Browsing named entities in William H. Herndon, Jesse William Weik, Herndon's Lincoln: The True Story of a Great Life, Etiam in minimis major, The History and Personal Recollections of Abraham Lincoln by William H. Herndon, for twenty years his friend and Jesse William Weik. You can also browse the collection for Indians or search for Indians in all documents.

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of ingenuity and labor in proportions known only to a volunteer soldier, they managed to avoid the unpleasant results of long-continued and unsatisfied hunger. At an old Winnebago town called Turtle village, narrates a member of the company, after stretching our rations over nearly four days, one of our mess, an old acquaintance of Lincoln, G. B. Fanchier, shot a dove, and having a gill of flour left we made a gallon and a half of delicious soup in an old, tin bucket that had been lost by Indians. This soup we divided among several messes that were hungrier than we were and our own mess, by pouring in each man's cup a portion of the esculent. Once more, at another time, in the extreme northern part of Illinois, we had been very hungry for two days, but suddenly came upon a new cabin at the edge of the prairie that the pioneer sovereign squatter family had vacated and skedaddled from for fear of losing their scalps. There were plenty of chickens about the cabin, much hungrier tha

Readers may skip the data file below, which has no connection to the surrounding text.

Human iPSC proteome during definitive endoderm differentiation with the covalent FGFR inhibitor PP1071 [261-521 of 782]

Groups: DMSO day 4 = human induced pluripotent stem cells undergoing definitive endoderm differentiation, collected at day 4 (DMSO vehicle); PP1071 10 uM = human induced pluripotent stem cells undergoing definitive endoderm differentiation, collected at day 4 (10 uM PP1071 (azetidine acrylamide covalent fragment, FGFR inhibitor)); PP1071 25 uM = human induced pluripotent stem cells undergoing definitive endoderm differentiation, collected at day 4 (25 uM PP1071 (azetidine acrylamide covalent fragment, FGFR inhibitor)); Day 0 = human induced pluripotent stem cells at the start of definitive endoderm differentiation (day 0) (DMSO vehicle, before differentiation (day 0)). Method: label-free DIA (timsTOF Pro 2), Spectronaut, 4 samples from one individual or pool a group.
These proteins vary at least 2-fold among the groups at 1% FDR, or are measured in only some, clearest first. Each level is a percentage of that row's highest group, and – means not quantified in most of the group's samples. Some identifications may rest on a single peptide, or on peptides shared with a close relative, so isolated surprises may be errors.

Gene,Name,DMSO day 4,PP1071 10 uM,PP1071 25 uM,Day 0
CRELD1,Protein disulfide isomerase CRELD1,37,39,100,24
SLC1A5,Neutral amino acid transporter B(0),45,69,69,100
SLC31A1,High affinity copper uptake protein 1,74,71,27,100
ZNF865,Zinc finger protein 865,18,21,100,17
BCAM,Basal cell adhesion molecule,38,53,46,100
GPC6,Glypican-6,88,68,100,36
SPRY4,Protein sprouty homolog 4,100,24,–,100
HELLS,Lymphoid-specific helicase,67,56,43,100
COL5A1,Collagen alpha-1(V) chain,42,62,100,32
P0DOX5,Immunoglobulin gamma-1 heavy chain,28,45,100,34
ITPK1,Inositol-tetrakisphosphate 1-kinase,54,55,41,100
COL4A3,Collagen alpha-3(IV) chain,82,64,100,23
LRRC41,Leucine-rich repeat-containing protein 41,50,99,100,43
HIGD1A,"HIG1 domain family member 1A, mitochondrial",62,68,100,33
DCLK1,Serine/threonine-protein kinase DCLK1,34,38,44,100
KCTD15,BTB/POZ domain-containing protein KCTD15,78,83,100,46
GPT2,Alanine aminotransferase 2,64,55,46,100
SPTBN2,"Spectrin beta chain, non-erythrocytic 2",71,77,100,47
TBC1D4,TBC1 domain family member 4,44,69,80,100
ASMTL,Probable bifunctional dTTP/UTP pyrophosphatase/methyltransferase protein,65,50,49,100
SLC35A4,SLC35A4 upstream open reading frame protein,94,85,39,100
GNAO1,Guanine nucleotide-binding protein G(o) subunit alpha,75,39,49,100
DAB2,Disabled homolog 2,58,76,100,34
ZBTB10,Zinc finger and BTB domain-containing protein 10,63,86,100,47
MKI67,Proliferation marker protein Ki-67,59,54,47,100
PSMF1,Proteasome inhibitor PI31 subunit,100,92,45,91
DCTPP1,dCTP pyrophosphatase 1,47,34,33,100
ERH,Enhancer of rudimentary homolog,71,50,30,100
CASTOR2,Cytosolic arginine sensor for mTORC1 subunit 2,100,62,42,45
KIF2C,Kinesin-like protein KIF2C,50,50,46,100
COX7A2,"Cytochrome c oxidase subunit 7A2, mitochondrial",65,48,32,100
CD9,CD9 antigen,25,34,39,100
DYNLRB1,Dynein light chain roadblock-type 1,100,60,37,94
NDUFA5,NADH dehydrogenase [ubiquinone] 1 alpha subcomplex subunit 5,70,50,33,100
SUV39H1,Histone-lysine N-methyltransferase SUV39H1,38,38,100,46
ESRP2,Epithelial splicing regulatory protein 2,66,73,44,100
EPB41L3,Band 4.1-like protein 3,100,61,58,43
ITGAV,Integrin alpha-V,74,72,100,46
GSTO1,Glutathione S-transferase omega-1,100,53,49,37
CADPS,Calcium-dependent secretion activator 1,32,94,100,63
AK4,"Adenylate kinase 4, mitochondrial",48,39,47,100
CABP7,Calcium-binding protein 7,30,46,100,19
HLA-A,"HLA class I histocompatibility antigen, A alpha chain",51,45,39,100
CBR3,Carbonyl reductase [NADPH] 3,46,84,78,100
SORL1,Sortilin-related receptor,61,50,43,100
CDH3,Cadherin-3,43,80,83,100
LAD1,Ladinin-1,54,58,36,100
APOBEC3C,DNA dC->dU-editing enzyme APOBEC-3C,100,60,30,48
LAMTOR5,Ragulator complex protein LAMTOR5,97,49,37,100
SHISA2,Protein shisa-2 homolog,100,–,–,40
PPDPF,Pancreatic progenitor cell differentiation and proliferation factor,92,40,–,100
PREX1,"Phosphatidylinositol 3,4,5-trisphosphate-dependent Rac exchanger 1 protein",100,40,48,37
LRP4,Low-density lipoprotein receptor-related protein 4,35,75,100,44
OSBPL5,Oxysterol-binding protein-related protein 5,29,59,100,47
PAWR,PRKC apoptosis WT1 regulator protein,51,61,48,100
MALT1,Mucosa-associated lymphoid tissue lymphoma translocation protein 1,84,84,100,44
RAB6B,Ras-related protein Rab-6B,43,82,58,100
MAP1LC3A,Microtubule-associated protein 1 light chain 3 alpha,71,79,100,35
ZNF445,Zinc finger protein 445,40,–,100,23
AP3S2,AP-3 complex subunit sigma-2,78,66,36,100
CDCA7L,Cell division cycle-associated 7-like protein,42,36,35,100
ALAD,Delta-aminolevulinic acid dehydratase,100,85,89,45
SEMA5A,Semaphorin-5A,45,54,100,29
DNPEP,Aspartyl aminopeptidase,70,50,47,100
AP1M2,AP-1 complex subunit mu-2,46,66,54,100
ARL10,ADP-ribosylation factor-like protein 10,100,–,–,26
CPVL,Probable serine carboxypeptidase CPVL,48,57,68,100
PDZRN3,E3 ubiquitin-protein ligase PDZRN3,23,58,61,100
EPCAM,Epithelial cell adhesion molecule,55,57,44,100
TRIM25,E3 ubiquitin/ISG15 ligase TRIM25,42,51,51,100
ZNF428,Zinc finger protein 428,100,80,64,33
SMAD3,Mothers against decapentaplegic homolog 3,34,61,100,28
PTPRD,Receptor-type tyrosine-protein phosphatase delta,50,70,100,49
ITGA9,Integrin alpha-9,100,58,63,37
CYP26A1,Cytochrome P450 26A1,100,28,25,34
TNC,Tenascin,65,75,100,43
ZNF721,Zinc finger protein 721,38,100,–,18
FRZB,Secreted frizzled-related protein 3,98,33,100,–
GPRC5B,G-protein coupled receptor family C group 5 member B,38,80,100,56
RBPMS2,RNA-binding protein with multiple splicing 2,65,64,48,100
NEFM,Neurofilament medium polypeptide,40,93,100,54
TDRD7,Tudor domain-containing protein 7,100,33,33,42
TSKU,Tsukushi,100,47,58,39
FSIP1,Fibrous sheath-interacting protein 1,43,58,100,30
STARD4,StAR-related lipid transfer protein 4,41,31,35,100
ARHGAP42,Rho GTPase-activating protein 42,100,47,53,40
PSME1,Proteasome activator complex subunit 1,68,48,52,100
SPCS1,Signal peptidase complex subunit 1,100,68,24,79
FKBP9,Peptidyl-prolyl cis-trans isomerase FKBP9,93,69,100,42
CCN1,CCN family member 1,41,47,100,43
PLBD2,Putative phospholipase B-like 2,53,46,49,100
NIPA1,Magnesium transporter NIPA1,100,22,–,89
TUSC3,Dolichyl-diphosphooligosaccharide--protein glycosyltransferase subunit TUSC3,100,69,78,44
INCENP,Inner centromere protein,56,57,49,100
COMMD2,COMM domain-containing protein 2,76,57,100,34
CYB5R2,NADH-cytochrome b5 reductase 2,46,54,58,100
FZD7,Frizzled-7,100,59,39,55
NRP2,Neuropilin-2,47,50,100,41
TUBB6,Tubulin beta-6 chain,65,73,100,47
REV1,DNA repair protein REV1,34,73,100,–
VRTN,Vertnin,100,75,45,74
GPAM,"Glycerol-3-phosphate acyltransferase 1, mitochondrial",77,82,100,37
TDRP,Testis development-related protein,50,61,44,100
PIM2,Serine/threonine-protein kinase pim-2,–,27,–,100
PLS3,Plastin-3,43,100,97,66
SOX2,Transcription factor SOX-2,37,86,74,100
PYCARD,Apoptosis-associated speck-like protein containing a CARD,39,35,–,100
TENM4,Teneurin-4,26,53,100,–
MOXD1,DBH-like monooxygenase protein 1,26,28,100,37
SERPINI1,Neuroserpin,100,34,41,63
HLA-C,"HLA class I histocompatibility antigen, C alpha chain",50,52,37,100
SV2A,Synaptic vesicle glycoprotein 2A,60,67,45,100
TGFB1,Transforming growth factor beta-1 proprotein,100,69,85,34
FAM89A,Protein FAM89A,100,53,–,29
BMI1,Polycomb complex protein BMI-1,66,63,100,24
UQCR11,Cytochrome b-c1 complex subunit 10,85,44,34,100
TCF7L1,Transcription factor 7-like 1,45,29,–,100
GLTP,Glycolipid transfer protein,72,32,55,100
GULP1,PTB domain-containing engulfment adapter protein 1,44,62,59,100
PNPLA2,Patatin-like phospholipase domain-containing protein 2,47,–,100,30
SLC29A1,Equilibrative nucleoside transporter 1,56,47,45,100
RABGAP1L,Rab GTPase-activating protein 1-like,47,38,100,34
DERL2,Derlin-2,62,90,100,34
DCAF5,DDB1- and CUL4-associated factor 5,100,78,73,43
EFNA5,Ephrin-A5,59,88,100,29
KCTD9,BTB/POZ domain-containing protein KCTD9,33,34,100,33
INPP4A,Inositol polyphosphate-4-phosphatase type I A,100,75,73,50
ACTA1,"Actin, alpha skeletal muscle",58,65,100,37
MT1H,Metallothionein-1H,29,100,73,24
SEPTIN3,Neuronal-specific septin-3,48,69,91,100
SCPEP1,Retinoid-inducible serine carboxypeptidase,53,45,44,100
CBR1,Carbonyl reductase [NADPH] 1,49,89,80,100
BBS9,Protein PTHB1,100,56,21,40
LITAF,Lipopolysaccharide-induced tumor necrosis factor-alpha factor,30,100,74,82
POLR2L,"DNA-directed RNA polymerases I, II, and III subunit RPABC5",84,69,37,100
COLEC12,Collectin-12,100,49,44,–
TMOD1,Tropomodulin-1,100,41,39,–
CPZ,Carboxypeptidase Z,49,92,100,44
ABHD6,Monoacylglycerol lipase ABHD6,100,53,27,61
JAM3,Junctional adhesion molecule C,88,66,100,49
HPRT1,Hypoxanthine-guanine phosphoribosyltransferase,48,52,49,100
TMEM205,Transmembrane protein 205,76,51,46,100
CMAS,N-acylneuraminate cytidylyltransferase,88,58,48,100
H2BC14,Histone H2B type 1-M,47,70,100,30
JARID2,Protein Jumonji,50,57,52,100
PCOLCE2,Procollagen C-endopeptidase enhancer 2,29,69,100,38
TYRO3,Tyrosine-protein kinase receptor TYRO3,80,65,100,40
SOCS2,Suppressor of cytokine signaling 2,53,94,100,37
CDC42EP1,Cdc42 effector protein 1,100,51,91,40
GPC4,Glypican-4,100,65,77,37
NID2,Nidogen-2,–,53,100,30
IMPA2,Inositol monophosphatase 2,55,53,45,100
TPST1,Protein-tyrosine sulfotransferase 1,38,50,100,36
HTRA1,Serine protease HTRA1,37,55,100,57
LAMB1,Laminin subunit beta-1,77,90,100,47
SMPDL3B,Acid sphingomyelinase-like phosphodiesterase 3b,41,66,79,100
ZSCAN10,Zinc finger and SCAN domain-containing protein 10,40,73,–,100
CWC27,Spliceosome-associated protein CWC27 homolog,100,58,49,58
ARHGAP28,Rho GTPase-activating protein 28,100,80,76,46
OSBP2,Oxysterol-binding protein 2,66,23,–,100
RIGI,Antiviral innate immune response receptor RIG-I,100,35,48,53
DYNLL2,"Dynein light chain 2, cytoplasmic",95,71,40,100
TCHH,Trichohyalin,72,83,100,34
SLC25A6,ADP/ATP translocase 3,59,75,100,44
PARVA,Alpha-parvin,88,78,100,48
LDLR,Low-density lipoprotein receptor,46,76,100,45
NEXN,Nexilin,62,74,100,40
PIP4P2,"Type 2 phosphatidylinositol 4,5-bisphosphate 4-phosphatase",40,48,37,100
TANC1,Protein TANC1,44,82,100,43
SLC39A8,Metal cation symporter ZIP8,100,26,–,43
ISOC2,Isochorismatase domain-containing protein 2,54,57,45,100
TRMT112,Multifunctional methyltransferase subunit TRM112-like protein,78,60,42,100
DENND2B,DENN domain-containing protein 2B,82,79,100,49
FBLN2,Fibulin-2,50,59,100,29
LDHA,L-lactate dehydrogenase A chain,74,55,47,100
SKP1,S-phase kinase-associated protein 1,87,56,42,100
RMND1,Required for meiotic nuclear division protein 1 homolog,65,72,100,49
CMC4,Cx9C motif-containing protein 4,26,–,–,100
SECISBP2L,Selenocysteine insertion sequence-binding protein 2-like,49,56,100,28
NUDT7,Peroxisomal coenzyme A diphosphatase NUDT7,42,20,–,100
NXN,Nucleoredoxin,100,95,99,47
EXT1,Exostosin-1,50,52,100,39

man's defeat, but I was about as near it as Cass was to Hull's surrender; and, like him, I saw the place very soon afterward. It is quite certain I did not break my sword, for I had none to break, but I bent my musket pretty badly on one occasion. If Cass broke his sword, the idea is, he broke it in desparation; I bent the musket by accident. If General Cass went in advance of me picking whortleberries, I guess I surpassed him in charges upon the wild onions. If he saw any live fighting Indians, it was more than I did, but I had a good many bloody struggles with the mosquitos; and, although I never fainted from loss of blood, I can truly say I was often very hungry. Mr. Speaker, if ever I should conclude to doff whatever our Democratic friends may suppose there is of black-cockade Federalism about me, and, thereupon they shall take me up as their candidate for the Presidency, I protest that they shall not make fun of me as they have of General Cass by attempting to write me into